Do you ever feel numb? Do you feel like you are on high alert? Do you react instead of respond? Are you easily triggered? Have you wondered what it would be like to feel at peace?

Healing Your Nervous SystemOur nervous systems are changed by trauma. Trauma is not only the big wounds we know but is also invalidating environments and lack of emotional attunement. When that trauma is not processed and healed, the body will hold it and get stuck. When we have been affected by our body’s inability to cope, our parasympathetic nervous system can become activated and imbalanced. When we have been affected by trauma, our body sends signals to avoid that pain again, thus always creating a preparation for danger. These reactions in our nervous systems become greatly exaggerated and extended as a protective mechanism, as our body’s own ability to insulate us from further harm. This protective state becomes one of either hyperarousal which is being ready to spot danger early on, or hypo arousal, which is to ignore and numb out from what is going on.

Therefore, you no longer can feel calm and stable. This can look like a flight state of always having to be on the go, constantly busy, unable to sit still or at relax. It can also look like a freeze state where you lack the ability to do things, to function and are devoid of feeling. This often shows up in relationships with partners who are quick to anger and lash out or are uncomfortable with intimacy.

In addition to seeking therapy to address the root causes of trauma and heal from those experiences, you can utilize calming techniques to promote a feeling of safety and stabilize our nervous systems.

  1. Coherent Breathwork – Breathe in for six seconds, pause, then breathe out for six seconds. Repeat 3-6 times. Do so with loose limbs, legs and hands and pause between breaths.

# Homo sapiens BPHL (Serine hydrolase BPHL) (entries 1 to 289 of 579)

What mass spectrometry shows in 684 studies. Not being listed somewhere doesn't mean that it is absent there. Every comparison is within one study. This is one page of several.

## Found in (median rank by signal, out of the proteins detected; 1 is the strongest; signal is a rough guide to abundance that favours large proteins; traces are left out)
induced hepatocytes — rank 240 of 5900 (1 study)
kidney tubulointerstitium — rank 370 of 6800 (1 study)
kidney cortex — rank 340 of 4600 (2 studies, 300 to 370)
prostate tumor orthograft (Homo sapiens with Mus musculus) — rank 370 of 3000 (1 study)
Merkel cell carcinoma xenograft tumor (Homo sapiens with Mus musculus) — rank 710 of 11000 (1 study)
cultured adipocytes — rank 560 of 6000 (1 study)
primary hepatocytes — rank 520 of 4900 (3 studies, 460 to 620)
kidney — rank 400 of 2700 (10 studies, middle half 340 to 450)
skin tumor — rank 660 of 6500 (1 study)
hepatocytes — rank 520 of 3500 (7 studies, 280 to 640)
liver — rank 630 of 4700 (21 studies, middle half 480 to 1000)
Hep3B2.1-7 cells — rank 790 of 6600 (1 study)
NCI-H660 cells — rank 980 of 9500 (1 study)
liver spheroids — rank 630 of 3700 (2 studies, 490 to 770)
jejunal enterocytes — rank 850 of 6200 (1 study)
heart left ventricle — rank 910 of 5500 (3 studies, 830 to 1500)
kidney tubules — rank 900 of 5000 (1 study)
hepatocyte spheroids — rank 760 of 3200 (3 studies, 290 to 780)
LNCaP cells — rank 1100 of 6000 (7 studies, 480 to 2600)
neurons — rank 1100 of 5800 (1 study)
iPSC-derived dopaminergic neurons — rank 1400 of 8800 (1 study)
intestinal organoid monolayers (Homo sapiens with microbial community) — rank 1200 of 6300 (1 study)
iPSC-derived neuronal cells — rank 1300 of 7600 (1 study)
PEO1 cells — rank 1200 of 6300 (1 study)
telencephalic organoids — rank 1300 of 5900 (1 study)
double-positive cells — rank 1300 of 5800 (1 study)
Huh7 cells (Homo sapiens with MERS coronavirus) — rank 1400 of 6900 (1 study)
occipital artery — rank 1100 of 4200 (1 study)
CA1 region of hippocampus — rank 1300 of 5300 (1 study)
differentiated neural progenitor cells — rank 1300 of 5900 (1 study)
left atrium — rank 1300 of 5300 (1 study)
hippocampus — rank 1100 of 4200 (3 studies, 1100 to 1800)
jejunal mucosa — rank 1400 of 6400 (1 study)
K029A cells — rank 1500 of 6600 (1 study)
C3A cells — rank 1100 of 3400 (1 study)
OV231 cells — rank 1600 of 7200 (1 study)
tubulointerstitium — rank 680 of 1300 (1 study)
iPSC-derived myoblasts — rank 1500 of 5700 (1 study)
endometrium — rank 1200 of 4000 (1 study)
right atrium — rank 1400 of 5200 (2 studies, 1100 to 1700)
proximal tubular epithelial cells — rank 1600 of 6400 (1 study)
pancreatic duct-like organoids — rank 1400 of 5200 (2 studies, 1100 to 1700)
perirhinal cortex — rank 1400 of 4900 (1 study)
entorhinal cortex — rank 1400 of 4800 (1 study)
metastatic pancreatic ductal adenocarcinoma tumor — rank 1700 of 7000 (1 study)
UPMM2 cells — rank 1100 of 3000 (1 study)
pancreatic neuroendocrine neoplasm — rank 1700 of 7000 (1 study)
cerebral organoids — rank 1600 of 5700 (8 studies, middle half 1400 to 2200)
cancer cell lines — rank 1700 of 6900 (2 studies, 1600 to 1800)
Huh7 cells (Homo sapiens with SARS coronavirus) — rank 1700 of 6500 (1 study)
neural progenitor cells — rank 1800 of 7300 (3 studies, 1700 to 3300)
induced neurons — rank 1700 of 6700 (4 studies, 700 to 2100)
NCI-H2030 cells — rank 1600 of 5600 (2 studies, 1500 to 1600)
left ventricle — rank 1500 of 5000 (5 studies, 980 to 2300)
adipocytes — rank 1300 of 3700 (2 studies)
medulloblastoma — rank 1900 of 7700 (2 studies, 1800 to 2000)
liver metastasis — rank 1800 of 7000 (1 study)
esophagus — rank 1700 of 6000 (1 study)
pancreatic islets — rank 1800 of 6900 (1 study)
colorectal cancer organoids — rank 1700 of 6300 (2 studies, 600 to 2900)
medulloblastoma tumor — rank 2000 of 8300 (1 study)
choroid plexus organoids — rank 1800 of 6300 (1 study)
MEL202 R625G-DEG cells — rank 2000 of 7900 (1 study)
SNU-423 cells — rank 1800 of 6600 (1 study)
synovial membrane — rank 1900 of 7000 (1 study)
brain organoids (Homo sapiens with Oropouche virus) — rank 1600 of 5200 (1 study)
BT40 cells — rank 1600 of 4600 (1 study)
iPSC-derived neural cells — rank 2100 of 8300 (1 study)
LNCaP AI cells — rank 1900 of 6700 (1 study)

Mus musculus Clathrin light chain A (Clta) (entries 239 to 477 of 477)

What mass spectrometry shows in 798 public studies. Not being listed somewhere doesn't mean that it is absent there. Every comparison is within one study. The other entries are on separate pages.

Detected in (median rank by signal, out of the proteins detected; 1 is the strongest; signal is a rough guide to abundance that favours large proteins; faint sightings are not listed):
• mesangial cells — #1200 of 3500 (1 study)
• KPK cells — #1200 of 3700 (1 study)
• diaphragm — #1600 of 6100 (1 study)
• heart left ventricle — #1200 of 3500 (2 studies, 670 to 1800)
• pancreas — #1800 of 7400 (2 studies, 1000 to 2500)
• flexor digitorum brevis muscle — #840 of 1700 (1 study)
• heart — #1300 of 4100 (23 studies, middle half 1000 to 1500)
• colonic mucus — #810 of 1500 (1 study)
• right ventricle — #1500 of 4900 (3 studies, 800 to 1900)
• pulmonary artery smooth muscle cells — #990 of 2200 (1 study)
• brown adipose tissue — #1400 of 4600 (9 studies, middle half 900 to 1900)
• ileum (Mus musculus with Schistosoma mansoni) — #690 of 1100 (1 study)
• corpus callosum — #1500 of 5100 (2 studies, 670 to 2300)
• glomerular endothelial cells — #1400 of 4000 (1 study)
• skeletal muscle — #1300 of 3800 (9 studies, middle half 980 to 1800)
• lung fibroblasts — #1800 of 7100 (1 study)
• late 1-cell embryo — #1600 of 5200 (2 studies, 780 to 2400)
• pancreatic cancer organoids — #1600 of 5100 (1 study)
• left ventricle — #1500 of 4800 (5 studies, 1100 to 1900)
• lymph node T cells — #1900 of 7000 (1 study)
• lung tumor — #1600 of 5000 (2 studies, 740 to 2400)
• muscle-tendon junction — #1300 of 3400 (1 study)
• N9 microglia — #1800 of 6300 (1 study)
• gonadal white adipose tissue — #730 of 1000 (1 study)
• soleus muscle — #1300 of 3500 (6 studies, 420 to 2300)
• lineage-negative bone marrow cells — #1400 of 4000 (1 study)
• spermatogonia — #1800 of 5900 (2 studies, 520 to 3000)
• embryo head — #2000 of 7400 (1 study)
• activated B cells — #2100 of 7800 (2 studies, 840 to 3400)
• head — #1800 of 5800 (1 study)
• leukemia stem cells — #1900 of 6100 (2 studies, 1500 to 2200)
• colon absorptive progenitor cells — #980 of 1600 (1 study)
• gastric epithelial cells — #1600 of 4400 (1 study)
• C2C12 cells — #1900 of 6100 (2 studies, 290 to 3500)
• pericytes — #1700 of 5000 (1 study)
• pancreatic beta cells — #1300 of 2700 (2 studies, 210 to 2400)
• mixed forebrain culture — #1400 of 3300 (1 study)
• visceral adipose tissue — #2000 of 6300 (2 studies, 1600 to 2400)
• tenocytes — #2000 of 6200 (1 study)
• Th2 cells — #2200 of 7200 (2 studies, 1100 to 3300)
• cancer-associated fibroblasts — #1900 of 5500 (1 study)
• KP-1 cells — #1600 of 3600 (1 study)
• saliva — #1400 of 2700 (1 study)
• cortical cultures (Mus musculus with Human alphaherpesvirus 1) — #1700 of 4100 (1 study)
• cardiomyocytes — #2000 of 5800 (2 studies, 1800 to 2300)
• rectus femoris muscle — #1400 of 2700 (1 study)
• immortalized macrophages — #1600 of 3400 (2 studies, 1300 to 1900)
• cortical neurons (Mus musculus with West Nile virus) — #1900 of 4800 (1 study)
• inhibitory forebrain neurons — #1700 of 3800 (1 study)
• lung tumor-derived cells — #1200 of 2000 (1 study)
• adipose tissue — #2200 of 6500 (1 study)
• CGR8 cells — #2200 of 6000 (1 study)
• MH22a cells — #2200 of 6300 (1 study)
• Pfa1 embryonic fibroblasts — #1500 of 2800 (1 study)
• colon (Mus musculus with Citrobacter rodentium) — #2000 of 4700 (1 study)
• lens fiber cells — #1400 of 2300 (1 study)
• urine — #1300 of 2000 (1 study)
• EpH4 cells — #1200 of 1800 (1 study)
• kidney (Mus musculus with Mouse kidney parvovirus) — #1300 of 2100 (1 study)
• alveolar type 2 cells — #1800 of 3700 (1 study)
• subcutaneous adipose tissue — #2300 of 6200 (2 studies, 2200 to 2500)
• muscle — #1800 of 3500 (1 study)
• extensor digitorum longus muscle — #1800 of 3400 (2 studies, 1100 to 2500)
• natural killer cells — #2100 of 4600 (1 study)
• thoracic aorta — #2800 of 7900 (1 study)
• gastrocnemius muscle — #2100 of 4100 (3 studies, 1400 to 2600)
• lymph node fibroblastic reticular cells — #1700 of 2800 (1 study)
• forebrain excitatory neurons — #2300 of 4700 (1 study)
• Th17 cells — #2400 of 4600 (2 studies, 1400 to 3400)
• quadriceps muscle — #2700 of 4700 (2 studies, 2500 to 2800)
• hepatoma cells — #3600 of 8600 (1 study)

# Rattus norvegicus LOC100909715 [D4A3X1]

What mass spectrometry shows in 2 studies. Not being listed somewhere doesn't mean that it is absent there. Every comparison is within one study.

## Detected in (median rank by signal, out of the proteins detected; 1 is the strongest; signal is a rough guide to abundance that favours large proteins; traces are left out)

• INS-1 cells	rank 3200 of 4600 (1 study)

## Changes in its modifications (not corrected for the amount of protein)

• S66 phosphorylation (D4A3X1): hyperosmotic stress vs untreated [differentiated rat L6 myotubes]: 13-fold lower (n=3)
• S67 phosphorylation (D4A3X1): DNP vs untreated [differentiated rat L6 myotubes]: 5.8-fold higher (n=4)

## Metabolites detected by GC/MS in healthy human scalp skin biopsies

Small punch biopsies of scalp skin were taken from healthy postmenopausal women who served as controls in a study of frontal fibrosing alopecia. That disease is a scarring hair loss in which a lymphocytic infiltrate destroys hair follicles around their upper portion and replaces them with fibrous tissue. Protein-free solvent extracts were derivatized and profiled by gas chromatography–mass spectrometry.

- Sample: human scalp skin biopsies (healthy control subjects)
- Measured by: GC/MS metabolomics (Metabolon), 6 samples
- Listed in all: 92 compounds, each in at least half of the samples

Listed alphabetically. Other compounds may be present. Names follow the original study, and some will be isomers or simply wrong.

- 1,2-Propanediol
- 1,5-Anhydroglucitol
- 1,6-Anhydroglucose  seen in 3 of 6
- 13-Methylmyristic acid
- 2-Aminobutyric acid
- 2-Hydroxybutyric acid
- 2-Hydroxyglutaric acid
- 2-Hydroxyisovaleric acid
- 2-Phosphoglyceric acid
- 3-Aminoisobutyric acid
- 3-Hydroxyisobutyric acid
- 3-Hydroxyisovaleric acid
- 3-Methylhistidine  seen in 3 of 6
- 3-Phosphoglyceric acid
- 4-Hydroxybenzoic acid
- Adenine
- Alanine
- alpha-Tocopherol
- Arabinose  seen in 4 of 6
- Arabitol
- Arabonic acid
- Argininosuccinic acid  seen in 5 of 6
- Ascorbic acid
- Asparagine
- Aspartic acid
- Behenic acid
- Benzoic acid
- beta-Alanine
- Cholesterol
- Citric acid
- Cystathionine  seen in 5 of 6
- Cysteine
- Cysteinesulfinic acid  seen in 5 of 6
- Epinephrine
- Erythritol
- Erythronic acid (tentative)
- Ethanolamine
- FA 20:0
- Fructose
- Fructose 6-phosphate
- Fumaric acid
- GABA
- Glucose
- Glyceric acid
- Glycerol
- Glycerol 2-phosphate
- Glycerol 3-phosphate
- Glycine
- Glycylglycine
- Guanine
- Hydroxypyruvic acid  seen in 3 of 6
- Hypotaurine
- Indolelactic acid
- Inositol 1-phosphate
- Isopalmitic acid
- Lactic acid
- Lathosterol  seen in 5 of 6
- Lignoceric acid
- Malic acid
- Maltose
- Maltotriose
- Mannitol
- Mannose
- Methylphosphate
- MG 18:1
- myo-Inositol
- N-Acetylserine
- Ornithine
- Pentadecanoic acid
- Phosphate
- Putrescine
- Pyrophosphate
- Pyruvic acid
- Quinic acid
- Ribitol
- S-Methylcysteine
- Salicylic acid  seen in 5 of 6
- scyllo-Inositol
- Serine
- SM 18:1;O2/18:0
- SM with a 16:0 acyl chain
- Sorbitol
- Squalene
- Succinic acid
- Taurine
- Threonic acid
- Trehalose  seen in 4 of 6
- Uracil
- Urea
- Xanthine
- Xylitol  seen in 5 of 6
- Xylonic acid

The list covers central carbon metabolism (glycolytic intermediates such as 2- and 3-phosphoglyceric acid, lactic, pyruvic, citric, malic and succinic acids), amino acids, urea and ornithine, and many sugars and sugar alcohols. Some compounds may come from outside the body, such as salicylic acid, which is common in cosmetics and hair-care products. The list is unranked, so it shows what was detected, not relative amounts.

2. Senses for grounding – Notice 5 things you see, hear, touch, smell and taste. Your prefrontal cortex regulates with this attention in the present moment.
  3. Name it to tame it – Recognize what you are feeling in your body. Give it language and a name to describe. As it becomes a known, instead of an unknown, your brain can begin to calm noticing there is no threat.
  4. Movement – Get up and gently move your body with walking, stretching, yoga. Combine this with nature with a walk outside even in the grass barefoot and feel the sensation of grass on your feet.
  5. Cold Water – Splash cold water on your face can affect your window of tolerance and allow you to regulate. Polar plunges increase dopamine and can provide additional relief.
  6. Tapping – Tapping on acupressure points in the body with bilateral stimulation can release serotonin in the brain. Combining this with breathwork is very effective.

If you have a question you would like to ask or a topic to be addressed in next month’s article, please email If you would like to schedule an individual appointment, please contact us at 713.800.6999 or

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